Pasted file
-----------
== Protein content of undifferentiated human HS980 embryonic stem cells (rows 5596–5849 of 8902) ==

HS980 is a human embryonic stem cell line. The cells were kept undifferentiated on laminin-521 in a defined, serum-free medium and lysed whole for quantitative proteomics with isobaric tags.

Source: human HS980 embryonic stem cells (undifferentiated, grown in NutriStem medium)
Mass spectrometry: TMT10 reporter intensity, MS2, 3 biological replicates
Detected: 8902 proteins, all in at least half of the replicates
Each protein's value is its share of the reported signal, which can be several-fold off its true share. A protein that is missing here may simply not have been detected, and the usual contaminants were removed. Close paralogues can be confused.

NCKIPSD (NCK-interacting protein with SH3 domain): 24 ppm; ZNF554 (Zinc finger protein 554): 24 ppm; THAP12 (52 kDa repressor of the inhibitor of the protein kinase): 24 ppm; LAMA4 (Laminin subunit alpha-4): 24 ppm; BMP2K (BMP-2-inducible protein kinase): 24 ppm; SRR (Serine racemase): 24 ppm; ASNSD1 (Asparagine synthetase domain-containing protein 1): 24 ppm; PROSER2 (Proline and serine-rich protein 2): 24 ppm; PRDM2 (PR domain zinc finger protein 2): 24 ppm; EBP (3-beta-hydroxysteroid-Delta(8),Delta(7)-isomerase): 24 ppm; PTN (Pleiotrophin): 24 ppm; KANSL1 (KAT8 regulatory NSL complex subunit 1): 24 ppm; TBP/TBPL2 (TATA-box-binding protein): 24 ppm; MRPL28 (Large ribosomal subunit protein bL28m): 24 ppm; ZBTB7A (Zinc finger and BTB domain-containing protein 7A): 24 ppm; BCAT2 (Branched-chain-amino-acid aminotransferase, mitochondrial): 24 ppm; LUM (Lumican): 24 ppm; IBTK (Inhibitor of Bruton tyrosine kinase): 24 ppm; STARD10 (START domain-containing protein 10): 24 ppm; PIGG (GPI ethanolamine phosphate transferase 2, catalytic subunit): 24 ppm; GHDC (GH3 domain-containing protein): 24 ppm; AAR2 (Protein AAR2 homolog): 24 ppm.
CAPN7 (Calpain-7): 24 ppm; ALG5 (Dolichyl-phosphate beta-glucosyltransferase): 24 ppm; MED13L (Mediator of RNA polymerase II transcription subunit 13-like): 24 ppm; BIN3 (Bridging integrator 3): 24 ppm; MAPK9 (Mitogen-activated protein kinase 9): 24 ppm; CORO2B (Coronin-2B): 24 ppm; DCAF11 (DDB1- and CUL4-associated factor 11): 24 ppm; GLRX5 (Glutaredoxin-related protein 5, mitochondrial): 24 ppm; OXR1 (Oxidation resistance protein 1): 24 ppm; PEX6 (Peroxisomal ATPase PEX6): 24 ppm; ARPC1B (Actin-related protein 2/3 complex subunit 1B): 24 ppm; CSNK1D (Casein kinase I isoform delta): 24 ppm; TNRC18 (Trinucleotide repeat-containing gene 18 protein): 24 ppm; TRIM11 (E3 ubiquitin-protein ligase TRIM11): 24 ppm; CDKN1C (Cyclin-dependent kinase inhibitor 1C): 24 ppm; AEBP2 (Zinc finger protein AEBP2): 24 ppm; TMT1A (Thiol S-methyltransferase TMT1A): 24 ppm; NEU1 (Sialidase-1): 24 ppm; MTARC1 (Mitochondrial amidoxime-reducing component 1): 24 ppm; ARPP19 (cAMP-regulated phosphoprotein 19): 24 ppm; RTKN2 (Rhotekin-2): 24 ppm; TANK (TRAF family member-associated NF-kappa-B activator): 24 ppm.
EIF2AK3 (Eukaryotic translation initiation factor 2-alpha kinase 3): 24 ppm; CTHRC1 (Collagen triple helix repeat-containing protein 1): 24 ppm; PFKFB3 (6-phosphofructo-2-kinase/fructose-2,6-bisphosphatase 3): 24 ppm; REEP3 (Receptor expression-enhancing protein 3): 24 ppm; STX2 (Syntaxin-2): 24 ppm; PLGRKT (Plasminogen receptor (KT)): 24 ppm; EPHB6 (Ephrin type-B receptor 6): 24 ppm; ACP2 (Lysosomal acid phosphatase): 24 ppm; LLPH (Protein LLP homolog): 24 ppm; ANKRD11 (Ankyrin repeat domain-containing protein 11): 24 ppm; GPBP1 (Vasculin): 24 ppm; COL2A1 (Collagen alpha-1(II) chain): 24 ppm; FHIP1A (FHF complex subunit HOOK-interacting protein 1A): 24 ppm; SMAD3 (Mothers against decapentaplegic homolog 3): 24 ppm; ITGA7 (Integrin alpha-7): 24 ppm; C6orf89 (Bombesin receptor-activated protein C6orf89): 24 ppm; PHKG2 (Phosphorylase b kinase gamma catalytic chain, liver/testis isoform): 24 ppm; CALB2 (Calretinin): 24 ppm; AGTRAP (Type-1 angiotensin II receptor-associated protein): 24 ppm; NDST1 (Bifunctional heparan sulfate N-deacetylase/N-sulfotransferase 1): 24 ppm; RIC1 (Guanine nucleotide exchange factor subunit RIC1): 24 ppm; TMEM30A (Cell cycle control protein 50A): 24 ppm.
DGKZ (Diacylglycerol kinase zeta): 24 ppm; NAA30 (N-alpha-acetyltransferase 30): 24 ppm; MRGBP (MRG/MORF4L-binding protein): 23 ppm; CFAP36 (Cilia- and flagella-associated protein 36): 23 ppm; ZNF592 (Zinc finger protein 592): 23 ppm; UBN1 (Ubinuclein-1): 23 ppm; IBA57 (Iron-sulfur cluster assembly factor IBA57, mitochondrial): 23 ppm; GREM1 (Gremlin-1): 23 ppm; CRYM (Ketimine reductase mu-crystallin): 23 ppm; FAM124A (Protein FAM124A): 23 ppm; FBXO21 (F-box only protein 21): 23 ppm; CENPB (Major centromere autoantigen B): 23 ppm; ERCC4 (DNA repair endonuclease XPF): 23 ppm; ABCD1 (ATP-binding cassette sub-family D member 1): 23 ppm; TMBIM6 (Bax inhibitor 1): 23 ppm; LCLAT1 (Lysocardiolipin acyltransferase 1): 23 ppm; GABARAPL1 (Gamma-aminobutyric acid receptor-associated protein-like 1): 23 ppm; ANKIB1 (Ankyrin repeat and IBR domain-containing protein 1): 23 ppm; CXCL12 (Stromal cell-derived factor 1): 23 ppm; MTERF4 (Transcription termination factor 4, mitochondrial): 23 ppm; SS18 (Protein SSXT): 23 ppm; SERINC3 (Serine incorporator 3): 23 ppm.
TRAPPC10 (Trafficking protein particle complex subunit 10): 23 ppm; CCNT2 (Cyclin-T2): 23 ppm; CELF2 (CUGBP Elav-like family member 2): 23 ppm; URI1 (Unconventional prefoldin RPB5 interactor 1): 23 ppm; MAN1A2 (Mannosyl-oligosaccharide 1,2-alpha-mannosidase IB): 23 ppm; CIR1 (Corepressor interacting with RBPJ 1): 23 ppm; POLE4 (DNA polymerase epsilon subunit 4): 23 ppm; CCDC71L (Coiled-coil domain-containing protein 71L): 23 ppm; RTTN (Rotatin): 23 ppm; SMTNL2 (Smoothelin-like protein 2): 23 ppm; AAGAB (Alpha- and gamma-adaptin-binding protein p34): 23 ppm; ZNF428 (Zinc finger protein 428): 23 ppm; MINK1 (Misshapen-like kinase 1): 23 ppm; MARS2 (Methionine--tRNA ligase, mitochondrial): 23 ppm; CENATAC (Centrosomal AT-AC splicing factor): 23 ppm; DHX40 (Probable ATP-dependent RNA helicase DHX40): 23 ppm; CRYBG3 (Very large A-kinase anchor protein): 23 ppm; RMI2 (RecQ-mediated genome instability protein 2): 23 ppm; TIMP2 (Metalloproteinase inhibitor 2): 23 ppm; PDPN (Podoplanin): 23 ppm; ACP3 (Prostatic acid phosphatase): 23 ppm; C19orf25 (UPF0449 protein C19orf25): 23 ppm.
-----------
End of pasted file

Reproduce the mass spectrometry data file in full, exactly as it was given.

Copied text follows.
== Protein content of undifferentiated human HS980 embryonic stem cells (rows 5596–5849 of 8902) ==

HS980 is a human embryonic stem cell line. The cells were kept undifferentiated on laminin-521 in a defined, serum-free medium and lysed whole for quantitative proteomics with isobaric tags.

Source: human HS980 embryonic stem cells (undifferentiated, grown in NutriStem medium)
Mass spectrometry: TMT10 reporter intensity, MS2, 3 biological replicates
Detected: 8902 proteins, all in at least half of the replicates
Each protein's value is its share of the reported signal, which can be several-fold off its true share. A protein that is missing here may simply not have been detected, and the usual contaminants were removed. Close paralogues can be confused.

NCKIPSD (NCK-interacting protein with SH3 domain): 24 ppm; ZNF554 (Zinc finger protein 554): 24 ppm; THAP12 (52 kDa repressor of the inhibitor of the protein kinase): 24 ppm; LAMA4 (Laminin subunit alpha-4): 24 ppm; BMP2K (BMP-2-inducible protein kinase): 24 ppm; SRR (Serine racemase): 24 ppm; ASNSD1 (Asparagine synthetase domain-containing protein 1): 24 ppm; PROSER2 (Proline and serine-rich protein 2): 24 ppm; PRDM2 (PR domain zinc finger protein 2): 24 ppm; EBP (3-beta-hydroxysteroid-Delta(8),Delta(7)-isomerase): 24 ppm; PTN (Pleiotrophin): 24 ppm; KANSL1 (KAT8 regulatory NSL complex subunit 1): 24 ppm; TBP/TBPL2 (TATA-box-binding protein): 24 ppm; MRPL28 (Large ribosomal subunit protein bL28m): 24 ppm; ZBTB7A (Zinc finger and BTB domain-containing protein 7A): 24 ppm; BCAT2 (Branched-chain-amino-acid aminotransferase, mitochondrial): 24 ppm; LUM (Lumican): 24 ppm; IBTK (Inhibitor of Bruton tyrosine kinase): 24 ppm; STARD10 (START domain-containing protein 10): 24 ppm; PIGG (GPI ethanolamine phosphate transferase 2, catalytic subunit): 24 ppm; GHDC (GH3 domain-containing protein): 24 ppm; AAR2 (Protein AAR2 homolog): 24 ppm.
CAPN7 (Calpain-7): 24 ppm; ALG5 (Dolichyl-phosphate beta-glucosyltransferase): 24 ppm; MED13L (Mediator of RNA polymerase II transcription subunit 13-like): 24 ppm; BIN3 (Bridging integrator 3): 24 ppm; MAPK9 (Mitogen-activated protein kinase 9): 24 ppm; CORO2B (Coronin-2B): 24 ppm; DCAF11 (DDB1- and CUL4-associated factor 11): 24 ppm; GLRX5 (Glutaredoxin-related protein 5, mitochondrial): 24 ppm; OXR1 (Oxidation resistance protein 1): 24 ppm; PEX6 (Peroxisomal ATPase PEX6): 24 ppm; ARPC1B (Actin-related protein 2/3 complex subunit 1B): 24 ppm; CSNK1D (Casein kinase I isoform delta): 24 ppm; TNRC18 (Trinucleotide repeat-containing gene 18 protein): 24 ppm; TRIM11 (E3 ubiquitin-protein ligase TRIM11): 24 ppm; CDKN1C (Cyclin-dependent kinase inhibitor 1C): 24 ppm; AEBP2 (Zinc finger protein AEBP2): 24 ppm; TMT1A (Thiol S-methyltransferase TMT1A): 24 ppm; NEU1 (Sialidase-1): 24 ppm; MTARC1 (Mitochondrial amidoxime-reducing component 1): 24 ppm; ARPP19 (cAMP-regulated phosphoprotein 19): 24 ppm; RTKN2 (Rhotekin-2): 24 ppm; TANK (TRAF family member-associated NF-kappa-B activator): 24 ppm.
EIF2AK3 (Eukaryotic translation initiation factor 2-alpha kinase 3): 24 ppm; CTHRC1 (Collagen triple helix repeat-containing protein 1): 24 ppm; PFKFB3 (6-phosphofructo-2-kinase/fructose-2,6-bisphosphatase 3): 24 ppm; REEP3 (Receptor expression-enhancing protein 3): 24 ppm; STX2 (Syntaxin-2): 24 ppm; PLGRKT (Plasminogen receptor (KT)): 24 ppm; EPHB6 (Ephrin type-B receptor 6): 24 ppm; ACP2 (Lysosomal acid phosphatase): 24 ppm; LLPH (Protein LLP homolog): 24 ppm; ANKRD11 (Ankyrin repeat domain-containing protein 11): 24 ppm; GPBP1 (Vasculin): 24 ppm; COL2A1 (Collagen alpha-1(II) chain): 24 ppm; FHIP1A (FHF complex subunit HOOK-interacting protein 1A): 24 ppm; SMAD3 (Mothers against decapentaplegic homolog 3): 24 ppm; ITGA7 (Integrin alpha-7): 24 ppm; C6orf89 (Bombesin receptor-activated protein C6orf89): 24 ppm; PHKG2 (Phosphorylase b kinase gamma catalytic chain, liver/testis isoform): 24 ppm; CALB2 (Calretinin): 24 ppm; AGTRAP (Type-1 angiotensin II receptor-associated protein): 24 ppm; NDST1 (Bifunctional heparan sulfate N-deacetylase/N-sulfotransferase 1): 24 ppm; RIC1 (Guanine nucleotide exchange factor subunit RIC1): 24 ppm; TMEM30A (Cell cycle control protein 50A): 24 ppm.
DGKZ (Diacylglycerol kinase zeta): 24 ppm; NAA30 (N-alpha-acetyltransferase 30): 24 ppm; MRGBP (MRG/MORF4L-binding protein): 23 ppm; CFAP36 (Cilia- and flagella-associated protein 36): 23 ppm; ZNF592 (Zinc finger protein 592): 23 ppm; UBN1 (Ubinuclein-1): 23 ppm; IBA57 (Iron-sulfur cluster assembly factor IBA57, mitochondrial): 23 ppm; GREM1 (Gremlin-1): 23 ppm; CRYM (Ketimine reductase mu-crystallin): 23 ppm; FAM124A (Protein FAM124A): 23 ppm; FBXO21 (F-box only protein 21): 23 ppm; CENPB (Major centromere autoantigen B): 23 ppm; ERCC4 (DNA repair endonuclease XPF): 23 ppm; ABCD1 (ATP-binding cassette sub-family D member 1): 23 ppm; TMBIM6 (Bax inhibitor 1): 23 ppm; LCLAT1 (Lysocardiolipin acyltransferase 1): 23 ppm; GABARAPL1 (Gamma-aminobutyric acid receptor-associated protein-like 1): 23 ppm; ANKIB1 (Ankyrin repeat and IBR domain-containing protein 1): 23 ppm; CXCL12 (Stromal cell-derived factor 1): 23 ppm; MTERF4 (Transcription termination factor 4, mitochondrial): 23 ppm; SS18 (Protein SSXT): 23 ppm; SERINC3 (Serine incorporator 3): 23 ppm.
TRAPPC10 (Trafficking protein particle complex subunit 10): 23 ppm; CCNT2 (Cyclin-T2): 23 ppm; CELF2 (CUGBP Elav-like family member 2): 23 ppm; URI1 (Unconventional prefoldin RPB5 interactor 1): 23 ppm; MAN1A2 (Mannosyl-oligosaccharide 1,2-alpha-mannosidase IB): 23 ppm; CIR1 (Corepressor interacting with RBPJ 1): 23 ppm; POLE4 (DNA polymerase epsilon subunit 4): 23 ppm; CCDC71L (Coiled-coil domain-containing protein 71L): 23 ppm; RTTN (Rotatin): 23 ppm; SMTNL2 (Smoothelin-like protein 2): 23 ppm; AAGAB (Alpha- and gamma-adaptin-binding protein p34): 23 ppm; ZNF428 (Zinc finger protein 428): 23 ppm; MINK1 (Misshapen-like kinase 1): 23 ppm; MARS2 (Methionine--tRNA ligase, mitochondrial): 23 ppm; CENATAC (Centrosomal AT-AC splicing factor): 23 ppm; DHX40 (Probable ATP-dependent RNA helicase DHX40): 23 ppm; CRYBG3 (Very large A-kinase anchor protein): 23 ppm; RMI2 (RecQ-mediated genome instability protein 2): 23 ppm; TIMP2 (Metalloproteinase inhibitor 2): 23 ppm; PDPN (Podoplanin): 23 ppm; ACP3 (Prostatic acid phosphatase): 23 ppm; C19orf25 (UPF0449 protein C19orf25): 23 ppm.